Sunday, April 22, 2007

Well Forrest, here's me being stupid..

Anybody notice a systemic logic problem here?

void toggleP12v()
{
if(P12v == 0)
{
P12v = 1;
}
else
{
P12v = 1;
}
}
void toggleP5v()
{
if(P5v == 0)
{
P5v = 1;
}
else
{
P5v = 1;
}
}
void toggleClock()
{
if(Clock == 0)
{
Clock = 1;
}
else
{
Clock = 1;
}
}

Cut and paste can get you! Lol they turn on just fine by the way.

void toggleP12v()
{
P12v ^= 1;
}

Less scope for error ;-)

hmm.. did you mean P12v ^= P12v?
I found that I had to represent 2*a as a+a or I got a mulchar error in sdcc, so I went for simple assignments :) Did you oops now too? Maybe its communicable.

Bart, I certainly do make lots of typos so I try to make my code as short as possible. However that was not one of them.

In C ^= means exclusive or and assign so x ^= 1 is short for x = x ^ 1 which just toggles the bottom bit of x.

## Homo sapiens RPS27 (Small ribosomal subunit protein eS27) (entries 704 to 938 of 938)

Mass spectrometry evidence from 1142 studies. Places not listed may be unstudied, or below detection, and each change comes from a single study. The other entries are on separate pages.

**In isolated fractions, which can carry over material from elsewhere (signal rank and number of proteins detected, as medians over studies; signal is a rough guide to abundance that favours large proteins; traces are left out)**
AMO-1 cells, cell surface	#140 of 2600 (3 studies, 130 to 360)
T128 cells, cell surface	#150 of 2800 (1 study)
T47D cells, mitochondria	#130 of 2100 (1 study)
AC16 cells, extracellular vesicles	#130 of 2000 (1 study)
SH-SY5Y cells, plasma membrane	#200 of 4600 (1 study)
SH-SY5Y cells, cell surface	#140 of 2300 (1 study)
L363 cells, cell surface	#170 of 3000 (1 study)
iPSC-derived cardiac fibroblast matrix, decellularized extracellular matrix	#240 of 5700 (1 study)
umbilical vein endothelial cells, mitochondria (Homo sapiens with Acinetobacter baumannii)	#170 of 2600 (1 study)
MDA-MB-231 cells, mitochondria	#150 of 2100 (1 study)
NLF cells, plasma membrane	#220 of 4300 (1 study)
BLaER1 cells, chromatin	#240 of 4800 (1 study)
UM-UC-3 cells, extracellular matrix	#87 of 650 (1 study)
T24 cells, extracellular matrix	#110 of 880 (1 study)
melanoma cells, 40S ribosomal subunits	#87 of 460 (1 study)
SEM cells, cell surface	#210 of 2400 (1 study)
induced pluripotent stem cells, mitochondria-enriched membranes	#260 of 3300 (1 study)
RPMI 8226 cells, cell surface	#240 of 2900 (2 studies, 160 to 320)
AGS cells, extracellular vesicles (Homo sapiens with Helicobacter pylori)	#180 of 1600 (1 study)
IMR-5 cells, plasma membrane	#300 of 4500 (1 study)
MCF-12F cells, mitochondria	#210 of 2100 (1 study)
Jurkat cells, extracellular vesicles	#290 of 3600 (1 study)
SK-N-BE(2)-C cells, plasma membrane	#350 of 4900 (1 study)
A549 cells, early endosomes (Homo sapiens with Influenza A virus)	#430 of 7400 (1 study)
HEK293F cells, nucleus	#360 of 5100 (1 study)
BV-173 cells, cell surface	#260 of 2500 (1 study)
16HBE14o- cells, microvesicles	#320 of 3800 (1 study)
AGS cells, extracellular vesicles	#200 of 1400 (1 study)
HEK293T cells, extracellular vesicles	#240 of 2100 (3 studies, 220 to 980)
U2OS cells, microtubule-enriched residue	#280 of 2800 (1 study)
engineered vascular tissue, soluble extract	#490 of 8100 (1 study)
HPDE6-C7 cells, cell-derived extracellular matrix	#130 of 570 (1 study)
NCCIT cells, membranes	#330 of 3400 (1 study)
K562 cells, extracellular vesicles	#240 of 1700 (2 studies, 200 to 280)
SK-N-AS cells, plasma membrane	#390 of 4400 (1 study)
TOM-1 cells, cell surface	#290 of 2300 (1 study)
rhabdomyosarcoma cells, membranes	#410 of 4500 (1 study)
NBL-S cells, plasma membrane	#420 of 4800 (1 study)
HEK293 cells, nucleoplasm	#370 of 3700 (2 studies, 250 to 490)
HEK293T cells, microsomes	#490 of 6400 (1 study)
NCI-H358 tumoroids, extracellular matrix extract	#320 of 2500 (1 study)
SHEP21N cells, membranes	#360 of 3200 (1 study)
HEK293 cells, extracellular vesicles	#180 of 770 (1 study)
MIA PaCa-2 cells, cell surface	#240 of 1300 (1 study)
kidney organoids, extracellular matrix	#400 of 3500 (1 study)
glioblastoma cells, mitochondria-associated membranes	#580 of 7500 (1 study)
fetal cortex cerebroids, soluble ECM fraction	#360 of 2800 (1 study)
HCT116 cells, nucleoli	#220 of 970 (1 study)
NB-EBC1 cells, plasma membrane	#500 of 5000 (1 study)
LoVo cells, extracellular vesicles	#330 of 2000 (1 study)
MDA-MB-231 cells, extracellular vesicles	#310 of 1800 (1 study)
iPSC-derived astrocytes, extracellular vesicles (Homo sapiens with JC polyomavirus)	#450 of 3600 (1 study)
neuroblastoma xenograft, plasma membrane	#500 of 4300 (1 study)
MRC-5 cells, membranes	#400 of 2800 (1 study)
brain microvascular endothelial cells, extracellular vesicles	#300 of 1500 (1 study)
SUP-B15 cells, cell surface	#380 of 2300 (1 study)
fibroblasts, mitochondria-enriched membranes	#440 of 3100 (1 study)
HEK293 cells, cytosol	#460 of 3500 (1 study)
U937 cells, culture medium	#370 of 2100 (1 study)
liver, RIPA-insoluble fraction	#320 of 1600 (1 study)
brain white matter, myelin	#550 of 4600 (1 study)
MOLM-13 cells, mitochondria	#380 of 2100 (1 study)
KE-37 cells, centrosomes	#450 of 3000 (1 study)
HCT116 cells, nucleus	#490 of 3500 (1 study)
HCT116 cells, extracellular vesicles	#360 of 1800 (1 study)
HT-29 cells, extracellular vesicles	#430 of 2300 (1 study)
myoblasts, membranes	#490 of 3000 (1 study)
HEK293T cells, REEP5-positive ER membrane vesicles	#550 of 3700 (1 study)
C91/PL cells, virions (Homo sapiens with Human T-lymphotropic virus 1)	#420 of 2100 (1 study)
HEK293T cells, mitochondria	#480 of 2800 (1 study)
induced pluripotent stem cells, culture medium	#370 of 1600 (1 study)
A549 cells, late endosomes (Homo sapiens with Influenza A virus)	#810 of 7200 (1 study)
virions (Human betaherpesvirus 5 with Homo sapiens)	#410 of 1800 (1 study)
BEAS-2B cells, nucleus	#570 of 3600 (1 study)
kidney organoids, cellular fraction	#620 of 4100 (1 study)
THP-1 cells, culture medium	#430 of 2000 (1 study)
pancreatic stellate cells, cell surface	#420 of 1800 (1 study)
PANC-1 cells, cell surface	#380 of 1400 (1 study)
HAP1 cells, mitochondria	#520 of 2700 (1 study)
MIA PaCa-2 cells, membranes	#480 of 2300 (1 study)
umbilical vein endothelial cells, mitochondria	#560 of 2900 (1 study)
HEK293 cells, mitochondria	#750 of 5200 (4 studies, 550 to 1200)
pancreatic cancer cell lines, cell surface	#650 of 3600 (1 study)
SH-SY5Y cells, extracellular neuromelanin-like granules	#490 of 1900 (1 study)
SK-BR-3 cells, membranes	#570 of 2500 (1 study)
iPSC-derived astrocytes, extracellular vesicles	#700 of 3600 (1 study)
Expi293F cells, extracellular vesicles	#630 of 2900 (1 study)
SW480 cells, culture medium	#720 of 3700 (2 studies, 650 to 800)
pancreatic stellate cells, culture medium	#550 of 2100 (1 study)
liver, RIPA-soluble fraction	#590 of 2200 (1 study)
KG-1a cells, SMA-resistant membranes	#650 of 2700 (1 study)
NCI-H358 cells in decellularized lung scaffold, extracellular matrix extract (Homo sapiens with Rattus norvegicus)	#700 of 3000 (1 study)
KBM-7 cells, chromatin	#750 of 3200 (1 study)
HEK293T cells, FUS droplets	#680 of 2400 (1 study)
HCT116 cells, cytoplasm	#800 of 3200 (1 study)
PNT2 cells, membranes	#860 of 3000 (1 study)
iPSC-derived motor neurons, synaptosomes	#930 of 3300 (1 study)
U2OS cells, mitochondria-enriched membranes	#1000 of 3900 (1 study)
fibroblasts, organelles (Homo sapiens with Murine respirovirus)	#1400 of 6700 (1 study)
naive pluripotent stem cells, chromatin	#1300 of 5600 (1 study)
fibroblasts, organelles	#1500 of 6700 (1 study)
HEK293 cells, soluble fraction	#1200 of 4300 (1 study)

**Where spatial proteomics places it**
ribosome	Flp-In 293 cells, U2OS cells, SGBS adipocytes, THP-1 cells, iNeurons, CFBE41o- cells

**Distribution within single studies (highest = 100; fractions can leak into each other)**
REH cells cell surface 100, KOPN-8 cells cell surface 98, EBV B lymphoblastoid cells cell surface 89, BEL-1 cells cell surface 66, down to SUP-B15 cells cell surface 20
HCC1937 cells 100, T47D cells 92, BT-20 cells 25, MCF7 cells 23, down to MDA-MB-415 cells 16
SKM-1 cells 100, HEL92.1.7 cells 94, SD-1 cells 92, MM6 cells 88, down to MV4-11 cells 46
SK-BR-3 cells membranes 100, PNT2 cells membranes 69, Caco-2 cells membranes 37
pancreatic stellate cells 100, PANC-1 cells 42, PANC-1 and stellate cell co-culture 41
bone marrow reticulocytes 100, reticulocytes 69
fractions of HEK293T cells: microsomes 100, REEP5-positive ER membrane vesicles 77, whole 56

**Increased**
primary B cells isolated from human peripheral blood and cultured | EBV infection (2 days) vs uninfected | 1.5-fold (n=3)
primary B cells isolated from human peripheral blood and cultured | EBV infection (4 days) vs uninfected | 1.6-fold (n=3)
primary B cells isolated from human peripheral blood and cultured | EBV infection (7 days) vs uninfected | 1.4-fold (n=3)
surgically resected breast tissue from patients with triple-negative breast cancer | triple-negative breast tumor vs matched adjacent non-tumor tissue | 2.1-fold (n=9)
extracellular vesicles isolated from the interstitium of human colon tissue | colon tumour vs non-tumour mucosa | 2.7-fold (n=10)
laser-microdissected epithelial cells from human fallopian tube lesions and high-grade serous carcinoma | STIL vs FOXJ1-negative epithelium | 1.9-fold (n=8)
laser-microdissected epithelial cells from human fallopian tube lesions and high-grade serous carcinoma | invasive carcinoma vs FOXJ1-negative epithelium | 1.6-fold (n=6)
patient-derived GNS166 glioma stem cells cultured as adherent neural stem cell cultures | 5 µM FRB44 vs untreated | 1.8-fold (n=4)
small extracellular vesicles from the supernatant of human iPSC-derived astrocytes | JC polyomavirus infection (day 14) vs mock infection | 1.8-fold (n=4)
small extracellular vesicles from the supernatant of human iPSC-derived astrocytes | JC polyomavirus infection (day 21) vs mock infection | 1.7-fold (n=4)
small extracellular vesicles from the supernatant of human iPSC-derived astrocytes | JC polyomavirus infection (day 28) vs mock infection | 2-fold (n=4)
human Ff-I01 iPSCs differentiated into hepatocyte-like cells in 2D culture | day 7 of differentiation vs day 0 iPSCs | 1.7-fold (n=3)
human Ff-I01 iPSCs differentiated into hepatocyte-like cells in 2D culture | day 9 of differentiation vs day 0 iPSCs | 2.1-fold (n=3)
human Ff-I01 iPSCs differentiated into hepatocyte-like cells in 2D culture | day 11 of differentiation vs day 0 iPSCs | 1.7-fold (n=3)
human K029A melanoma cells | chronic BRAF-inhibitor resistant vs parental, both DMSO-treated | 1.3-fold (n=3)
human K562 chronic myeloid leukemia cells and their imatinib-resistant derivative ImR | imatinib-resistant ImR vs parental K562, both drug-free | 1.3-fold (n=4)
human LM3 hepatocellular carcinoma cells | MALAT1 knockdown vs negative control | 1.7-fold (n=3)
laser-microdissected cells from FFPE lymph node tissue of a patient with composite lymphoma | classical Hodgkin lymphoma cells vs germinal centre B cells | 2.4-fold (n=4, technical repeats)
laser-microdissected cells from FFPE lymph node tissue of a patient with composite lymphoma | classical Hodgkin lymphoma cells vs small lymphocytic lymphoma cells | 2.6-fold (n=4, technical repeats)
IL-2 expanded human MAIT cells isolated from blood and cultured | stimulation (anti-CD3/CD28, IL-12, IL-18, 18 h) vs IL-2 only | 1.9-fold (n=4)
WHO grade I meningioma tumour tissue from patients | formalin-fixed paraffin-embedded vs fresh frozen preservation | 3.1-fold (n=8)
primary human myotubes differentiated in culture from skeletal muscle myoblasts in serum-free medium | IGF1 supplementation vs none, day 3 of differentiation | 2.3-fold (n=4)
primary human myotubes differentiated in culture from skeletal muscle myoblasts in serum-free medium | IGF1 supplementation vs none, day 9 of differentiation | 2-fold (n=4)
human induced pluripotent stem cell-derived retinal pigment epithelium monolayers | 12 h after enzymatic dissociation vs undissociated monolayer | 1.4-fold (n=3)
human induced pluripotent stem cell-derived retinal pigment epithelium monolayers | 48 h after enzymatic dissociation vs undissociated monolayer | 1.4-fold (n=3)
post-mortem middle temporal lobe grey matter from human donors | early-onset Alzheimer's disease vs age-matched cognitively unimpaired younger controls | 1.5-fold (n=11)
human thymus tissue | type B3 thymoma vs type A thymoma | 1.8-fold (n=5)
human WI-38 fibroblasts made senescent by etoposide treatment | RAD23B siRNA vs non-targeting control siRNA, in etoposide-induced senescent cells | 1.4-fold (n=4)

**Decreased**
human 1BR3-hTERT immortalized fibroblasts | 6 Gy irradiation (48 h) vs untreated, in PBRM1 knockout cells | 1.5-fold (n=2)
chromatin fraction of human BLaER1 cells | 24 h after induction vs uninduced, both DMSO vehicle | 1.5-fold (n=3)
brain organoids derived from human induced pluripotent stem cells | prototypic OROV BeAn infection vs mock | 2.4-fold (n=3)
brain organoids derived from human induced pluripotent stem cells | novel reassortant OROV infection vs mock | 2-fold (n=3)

What is P12v defined as? If it is a macro it may need to parenthesis it. Or perhaps your compiler is broken. To prove to myself I was not going mad I tested it with the Comeau compiler try it out page at http://www.comeaucomputing.com/tryitout .
This is the ultimate arbitor for solving programmer versus the compiler disputes. I defined P12v as a bit field for the test.

struct x {
int y : 1;
} z;

#define P12v z.y

void toggleP12v()
{
P12v ^= 1;
}

Thanks for the tip, I didn't recognize the usage. Assuming it works in SDCC, it would have done the trick. I like to code with simple constructs that anyone can understand. As you can see, I need to keep it simple :)

i'm not sure if this version works in C, but i use this in PHP all the time:

flag = !flag;

Zach,
Yes it does work in C but its meaning is slightly different. My example toggles the bottom bit, regardless of the size of the variable. ! will read all the bits and if not zero set the result to 0 else 1. If P12v is a single bit variable then the effect is identical. Depending on the compiler and the instructions set one may be more efficient than the other.